Islamabad: President Asif Ali Zardari on Saturday gave his formal assent to the 19th Constitutional Amendment Bill which changes the process for appointments in Pakistan’s superior judiciary and is aimed at resolving differences between the judiciary and the executive.
Zardari described the amendment as "a New Year’s gift of democracy" for the country.
In future too, legislation will be enacted through mutual consensus by taking along all political forces with the aim of make the country stronger.
The signing ceremony in Karachi, where Zardari is camping, was attended by Senate Chairman Farooq H Naek, National Assembly Speaker Fehmida Mirza and Raza Rabbani, chairman of the Parliamentary Committee on Constitutional Reforms.
The amendment envisages a new system for appointments in superior courts and aimed at removing a potential source of discord between the judiciary and parliament.
Before the bill was sent to the President for his formal assent, it was unanimously passed by the Senate or upper house of parliament and with a two-thirds majority by the National Assembly or lower house.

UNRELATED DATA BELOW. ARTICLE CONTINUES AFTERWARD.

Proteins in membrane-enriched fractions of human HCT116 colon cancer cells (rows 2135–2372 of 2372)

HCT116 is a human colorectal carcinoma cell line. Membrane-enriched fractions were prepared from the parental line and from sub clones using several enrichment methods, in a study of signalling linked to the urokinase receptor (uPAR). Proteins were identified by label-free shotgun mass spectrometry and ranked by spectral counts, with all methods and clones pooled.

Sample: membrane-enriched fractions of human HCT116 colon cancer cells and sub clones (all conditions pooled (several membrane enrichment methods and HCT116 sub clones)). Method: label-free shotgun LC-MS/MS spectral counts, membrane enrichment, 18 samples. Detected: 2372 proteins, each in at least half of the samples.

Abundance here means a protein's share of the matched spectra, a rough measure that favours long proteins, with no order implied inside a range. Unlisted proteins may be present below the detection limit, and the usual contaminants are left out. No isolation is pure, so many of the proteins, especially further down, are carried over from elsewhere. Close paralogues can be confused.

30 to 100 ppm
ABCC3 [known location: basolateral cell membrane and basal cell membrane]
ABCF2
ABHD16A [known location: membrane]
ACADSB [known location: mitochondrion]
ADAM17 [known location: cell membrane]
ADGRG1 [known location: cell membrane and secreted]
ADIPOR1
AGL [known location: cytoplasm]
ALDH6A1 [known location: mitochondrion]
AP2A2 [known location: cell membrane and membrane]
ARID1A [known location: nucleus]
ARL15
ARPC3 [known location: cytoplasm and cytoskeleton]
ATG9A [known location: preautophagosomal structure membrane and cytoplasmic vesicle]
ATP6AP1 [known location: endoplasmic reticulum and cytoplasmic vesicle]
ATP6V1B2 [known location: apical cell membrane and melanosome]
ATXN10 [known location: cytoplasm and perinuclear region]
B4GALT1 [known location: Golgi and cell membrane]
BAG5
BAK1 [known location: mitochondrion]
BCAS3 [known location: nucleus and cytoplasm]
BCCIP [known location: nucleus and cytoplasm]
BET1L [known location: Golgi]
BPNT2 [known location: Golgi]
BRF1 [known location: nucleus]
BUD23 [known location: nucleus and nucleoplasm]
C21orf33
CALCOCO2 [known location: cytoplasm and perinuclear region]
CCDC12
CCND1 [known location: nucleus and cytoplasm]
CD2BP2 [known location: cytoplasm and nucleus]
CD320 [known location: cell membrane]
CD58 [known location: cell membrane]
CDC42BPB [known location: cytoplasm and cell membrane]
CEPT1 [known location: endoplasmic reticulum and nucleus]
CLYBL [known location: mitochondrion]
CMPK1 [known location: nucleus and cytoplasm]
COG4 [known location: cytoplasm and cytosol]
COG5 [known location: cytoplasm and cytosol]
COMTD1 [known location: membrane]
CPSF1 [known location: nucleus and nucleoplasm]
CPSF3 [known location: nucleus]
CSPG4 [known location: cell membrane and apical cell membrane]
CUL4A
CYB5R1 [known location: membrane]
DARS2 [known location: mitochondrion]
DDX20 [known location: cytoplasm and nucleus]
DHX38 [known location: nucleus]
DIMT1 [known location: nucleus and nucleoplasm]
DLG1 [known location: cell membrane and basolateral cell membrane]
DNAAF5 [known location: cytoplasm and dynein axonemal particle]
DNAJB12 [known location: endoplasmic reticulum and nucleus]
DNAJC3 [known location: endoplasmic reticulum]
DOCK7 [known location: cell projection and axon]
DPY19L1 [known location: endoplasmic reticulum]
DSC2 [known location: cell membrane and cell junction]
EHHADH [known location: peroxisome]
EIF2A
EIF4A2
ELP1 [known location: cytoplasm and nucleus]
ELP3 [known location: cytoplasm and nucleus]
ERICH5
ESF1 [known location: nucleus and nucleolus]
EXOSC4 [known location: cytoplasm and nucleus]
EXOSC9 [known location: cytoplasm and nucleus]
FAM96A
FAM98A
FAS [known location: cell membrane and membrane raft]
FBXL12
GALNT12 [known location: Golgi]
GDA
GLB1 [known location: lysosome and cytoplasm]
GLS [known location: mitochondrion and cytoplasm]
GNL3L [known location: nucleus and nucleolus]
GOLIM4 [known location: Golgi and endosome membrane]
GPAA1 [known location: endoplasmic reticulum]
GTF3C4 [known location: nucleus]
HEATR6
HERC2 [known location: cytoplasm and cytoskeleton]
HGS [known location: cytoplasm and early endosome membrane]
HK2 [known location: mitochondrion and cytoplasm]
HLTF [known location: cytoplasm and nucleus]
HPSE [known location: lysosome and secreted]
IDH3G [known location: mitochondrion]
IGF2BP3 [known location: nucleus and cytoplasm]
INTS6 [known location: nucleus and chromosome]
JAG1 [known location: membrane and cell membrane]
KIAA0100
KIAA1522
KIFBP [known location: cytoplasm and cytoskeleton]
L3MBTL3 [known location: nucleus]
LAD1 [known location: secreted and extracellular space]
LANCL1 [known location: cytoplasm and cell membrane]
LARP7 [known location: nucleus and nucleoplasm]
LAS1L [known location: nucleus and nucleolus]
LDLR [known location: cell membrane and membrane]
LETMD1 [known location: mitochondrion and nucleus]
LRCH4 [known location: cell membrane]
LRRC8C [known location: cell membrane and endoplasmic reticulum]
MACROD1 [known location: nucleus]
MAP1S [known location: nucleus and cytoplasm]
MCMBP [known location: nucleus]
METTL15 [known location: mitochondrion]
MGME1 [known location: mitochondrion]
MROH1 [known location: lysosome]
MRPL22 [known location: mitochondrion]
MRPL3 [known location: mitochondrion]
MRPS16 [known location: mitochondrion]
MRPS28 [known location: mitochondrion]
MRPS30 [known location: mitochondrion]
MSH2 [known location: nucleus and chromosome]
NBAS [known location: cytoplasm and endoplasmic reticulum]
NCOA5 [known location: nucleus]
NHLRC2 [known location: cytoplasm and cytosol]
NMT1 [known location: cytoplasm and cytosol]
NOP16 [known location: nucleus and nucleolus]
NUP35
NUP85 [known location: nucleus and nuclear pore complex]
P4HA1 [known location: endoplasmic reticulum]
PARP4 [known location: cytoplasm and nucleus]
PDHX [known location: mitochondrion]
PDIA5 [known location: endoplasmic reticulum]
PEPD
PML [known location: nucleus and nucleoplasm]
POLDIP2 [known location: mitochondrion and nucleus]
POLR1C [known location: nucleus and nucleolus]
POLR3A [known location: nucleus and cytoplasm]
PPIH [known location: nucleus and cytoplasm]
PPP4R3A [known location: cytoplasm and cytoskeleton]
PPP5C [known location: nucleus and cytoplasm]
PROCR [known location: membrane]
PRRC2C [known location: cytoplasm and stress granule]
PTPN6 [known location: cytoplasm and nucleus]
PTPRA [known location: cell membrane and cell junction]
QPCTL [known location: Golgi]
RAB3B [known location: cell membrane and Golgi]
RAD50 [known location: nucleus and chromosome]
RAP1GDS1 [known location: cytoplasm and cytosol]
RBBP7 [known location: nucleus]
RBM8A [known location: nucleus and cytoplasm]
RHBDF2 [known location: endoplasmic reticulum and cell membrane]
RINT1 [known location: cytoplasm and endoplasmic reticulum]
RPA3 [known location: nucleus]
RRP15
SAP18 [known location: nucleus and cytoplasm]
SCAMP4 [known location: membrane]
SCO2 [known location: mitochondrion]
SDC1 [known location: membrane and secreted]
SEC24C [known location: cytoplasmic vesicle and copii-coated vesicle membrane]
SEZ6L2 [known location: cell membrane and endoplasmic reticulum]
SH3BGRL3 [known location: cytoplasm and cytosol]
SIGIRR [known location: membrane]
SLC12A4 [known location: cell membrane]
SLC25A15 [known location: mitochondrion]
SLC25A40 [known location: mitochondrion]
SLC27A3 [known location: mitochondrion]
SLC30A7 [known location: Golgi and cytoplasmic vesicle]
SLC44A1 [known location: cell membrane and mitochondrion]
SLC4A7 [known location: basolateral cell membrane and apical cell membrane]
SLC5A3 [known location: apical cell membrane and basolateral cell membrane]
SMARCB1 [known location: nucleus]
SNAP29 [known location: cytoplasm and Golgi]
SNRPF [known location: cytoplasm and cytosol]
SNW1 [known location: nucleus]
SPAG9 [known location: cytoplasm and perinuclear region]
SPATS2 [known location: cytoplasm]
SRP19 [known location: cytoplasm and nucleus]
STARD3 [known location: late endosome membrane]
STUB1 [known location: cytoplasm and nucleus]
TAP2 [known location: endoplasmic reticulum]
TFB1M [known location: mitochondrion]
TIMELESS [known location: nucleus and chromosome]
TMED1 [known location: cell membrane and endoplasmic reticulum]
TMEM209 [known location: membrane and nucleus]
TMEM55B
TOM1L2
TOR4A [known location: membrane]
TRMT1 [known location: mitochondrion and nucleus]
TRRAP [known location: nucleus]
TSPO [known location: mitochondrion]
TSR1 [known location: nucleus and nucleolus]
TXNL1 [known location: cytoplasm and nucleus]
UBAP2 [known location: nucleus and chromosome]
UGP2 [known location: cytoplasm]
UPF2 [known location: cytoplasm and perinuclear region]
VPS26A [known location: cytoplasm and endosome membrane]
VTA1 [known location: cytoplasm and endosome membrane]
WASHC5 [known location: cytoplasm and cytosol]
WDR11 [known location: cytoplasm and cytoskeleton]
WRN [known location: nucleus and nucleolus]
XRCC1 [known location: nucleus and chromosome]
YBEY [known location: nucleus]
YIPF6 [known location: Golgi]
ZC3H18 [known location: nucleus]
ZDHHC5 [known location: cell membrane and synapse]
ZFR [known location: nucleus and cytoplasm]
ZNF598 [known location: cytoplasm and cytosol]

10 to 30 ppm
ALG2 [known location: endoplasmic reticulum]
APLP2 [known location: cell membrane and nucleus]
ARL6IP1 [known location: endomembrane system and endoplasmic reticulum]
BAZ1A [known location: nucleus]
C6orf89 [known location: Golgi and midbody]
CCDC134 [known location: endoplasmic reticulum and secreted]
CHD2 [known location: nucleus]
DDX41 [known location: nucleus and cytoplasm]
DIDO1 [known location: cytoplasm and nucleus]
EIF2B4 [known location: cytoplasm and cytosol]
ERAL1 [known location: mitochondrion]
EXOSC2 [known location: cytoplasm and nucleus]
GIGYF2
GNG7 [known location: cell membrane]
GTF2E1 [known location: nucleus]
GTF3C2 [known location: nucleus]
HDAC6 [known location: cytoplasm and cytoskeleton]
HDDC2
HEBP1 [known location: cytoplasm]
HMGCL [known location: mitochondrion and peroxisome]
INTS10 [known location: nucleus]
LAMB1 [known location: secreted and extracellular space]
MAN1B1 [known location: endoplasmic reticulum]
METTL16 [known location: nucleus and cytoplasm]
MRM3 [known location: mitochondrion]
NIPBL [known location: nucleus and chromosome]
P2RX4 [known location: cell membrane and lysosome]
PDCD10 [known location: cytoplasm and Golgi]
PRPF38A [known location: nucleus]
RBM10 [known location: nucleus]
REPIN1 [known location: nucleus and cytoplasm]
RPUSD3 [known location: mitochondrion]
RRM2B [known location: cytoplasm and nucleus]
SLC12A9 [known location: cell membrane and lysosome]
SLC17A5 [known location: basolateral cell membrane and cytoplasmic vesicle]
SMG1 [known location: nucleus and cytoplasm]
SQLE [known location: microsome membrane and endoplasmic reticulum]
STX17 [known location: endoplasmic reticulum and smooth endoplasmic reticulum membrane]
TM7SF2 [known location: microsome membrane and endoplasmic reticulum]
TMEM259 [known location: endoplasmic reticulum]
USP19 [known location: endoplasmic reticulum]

Under the amendment, the number of senior judges who will serve as members of the Judicial Commission has been raised to four while the number of members of the parliamentary committee for the appointment of the Chief Election Commissioner has been increased to 12.
The Supreme Court Chief Justice will make recommendations for the appointment of ad hoc judges in superior courts in consultation with the Judicial Commission.
In case the National Assembly is dissolved, members of the parliamentary committee will be chosen from the Senate.
The amendment also provides permission for administrative and financial expenses of the newly set up Islamabad High Court.
It also makes it mandatory for members of bar council to have at least 15 years of experience to be appointed to the Judicial Commission.
Addressing the gathering after signing the bill, Zardari dismissed speculation regarding a clash among the institutions of the state and said certain "political actors" were trying to sell a negative impression to the people. However, all such efforts were in vain, he said.